Their success stems in part from his surprisingly large vocabulary of terse little doodles
and in part from the range of contrasts he coaxes from the black and white gouache.
It gives the piles a harsh, almost glittery light that catches the eye, communicating something
driven and serious.
Roberta Smith, New York Times
Taka Ishii Gallery is pleased to announce our first solo exhibition with artist Tomoo Gokita.
Born in Tokyo, Gokita has published and exhibited extensively within Japan as well as participated
in group and solo exhibitions in New York, Los Angeles and Berlin.
Tomoo Gokita’s work has had a strong presence within the world of contemporary culture internationally
for a number of years; however, it is only recently that his practice has been recognized within the
contemporary art world. A cult figure, Gokita’s earlier practice consisted primarily of works
executed in an off-hand manner, presented on paper within the context of an exhibition or, more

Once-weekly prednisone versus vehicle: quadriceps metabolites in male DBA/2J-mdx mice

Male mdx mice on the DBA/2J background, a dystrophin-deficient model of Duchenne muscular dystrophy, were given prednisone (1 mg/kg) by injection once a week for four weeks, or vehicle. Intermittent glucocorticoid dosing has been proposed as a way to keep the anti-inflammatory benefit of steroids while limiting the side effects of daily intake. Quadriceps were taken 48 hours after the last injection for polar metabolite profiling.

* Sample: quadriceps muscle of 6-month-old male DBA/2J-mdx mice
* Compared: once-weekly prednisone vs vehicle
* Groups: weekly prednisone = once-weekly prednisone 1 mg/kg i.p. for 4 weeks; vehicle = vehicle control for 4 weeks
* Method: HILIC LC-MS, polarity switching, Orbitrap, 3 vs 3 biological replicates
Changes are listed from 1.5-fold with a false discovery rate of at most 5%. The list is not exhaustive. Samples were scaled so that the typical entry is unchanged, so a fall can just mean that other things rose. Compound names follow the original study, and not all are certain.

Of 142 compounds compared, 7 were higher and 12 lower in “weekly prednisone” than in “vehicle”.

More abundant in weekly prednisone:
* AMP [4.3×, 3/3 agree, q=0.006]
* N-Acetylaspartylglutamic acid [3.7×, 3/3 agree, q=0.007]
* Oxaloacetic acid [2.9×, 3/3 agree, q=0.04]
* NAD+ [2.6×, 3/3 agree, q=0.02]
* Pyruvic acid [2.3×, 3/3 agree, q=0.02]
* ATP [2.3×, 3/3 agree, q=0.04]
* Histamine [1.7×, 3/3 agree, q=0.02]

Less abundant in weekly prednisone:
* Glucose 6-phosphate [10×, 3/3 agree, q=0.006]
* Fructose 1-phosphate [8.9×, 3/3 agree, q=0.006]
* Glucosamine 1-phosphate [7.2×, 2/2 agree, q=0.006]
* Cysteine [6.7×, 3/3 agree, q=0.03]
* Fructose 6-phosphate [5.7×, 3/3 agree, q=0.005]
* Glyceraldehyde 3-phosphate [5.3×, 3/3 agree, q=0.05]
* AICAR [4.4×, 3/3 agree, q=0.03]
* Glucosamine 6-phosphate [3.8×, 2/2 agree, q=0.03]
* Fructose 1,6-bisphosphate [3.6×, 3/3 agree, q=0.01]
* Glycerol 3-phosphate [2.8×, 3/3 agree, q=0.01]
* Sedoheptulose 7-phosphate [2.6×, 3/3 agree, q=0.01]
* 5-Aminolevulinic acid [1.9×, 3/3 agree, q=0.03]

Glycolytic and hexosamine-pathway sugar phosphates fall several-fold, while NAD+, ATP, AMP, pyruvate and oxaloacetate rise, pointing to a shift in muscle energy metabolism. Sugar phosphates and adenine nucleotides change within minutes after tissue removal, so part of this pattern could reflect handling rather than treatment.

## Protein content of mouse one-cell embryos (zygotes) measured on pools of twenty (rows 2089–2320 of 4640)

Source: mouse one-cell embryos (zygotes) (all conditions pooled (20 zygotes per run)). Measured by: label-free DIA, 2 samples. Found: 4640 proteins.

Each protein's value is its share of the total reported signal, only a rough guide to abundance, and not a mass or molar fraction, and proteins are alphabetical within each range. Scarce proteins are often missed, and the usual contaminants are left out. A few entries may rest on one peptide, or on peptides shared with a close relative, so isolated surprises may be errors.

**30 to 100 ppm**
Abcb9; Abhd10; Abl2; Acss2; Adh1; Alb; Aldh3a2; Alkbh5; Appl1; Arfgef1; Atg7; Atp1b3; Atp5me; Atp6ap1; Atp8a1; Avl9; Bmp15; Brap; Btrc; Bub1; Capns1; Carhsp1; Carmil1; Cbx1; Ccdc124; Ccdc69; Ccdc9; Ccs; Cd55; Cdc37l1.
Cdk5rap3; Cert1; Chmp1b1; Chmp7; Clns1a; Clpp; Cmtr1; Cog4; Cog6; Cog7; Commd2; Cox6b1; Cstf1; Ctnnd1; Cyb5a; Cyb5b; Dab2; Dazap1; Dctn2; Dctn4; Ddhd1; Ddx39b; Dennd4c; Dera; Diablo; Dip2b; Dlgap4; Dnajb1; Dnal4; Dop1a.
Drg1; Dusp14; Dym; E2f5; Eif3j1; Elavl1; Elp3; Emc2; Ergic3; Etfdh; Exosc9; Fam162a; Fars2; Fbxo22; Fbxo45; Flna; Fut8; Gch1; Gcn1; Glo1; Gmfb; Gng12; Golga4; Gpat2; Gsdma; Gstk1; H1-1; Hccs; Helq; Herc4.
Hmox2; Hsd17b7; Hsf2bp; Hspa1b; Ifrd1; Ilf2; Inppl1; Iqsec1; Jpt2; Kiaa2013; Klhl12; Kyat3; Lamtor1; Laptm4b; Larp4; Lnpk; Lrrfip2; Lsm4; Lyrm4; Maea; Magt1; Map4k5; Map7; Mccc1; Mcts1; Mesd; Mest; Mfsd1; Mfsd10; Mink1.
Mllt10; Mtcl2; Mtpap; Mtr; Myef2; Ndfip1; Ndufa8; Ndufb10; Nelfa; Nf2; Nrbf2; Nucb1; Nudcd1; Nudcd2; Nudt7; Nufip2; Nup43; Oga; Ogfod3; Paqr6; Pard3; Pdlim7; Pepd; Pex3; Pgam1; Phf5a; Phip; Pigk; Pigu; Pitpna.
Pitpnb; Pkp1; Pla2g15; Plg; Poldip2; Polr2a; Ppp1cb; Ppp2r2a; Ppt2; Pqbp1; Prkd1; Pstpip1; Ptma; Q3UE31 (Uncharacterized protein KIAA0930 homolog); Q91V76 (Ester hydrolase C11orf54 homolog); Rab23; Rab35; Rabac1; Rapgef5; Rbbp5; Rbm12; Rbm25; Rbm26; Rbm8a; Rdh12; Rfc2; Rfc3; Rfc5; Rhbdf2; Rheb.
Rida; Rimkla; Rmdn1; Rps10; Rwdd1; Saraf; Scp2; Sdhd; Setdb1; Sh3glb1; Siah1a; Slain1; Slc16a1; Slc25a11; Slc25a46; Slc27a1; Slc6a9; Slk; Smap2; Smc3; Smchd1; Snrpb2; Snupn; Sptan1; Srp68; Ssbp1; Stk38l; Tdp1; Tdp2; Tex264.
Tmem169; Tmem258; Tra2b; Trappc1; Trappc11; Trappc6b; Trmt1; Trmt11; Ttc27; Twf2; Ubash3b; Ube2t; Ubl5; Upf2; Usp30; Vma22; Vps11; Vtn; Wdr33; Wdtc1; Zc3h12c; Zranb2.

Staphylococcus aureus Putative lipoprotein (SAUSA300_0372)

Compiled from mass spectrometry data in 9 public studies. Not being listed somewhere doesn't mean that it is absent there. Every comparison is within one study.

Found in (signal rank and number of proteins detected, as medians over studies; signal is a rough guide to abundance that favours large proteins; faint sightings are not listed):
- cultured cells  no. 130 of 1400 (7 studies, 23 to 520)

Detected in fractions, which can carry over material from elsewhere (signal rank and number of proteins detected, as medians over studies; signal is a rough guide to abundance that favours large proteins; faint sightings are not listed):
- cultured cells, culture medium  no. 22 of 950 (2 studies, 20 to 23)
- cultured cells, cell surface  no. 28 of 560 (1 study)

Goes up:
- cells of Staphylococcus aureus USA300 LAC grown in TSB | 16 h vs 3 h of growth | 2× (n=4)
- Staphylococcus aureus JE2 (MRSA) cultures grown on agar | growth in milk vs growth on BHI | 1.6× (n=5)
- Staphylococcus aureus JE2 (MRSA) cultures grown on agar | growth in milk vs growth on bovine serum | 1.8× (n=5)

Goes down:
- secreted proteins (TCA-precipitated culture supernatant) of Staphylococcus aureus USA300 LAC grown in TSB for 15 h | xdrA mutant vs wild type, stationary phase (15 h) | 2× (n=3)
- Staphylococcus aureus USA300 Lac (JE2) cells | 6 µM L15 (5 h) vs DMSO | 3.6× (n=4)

frequently, within the pages of a magazine for a creative or commercial project.
Gokita’s recent works mark a change; while retaining the tone and palette of pencil-on-paper as well as
his delight in found, marginal subject matter, Gokita’s recent paintings on canvas, executed in the
medium of gouache and gouache-based paints reveal a new interest in materiality. Gokita’s painted
figures exist as illustrated abstractions – this fact often made explicit by their deterioration
into non-representational painted swathes and blobs. As much “about“ the range of possibilities
inherent in varying shades of black and white, and the material flatness and contrastingly sharp
tones resulting from gouache applied to canvas, Gokita’s paintings are graphic re-presentations of
Gokita continues to create works on paper; however, rather than stand-alone works (with the exception
of painted studies), new drawings are presented in a continually growing group which, by the time of their
presentation at Taka Ishii Gallery will number into the hundreds. Contradicting their status as parts amongst
a whole, Gokita’s drawings are each presented within their own frame.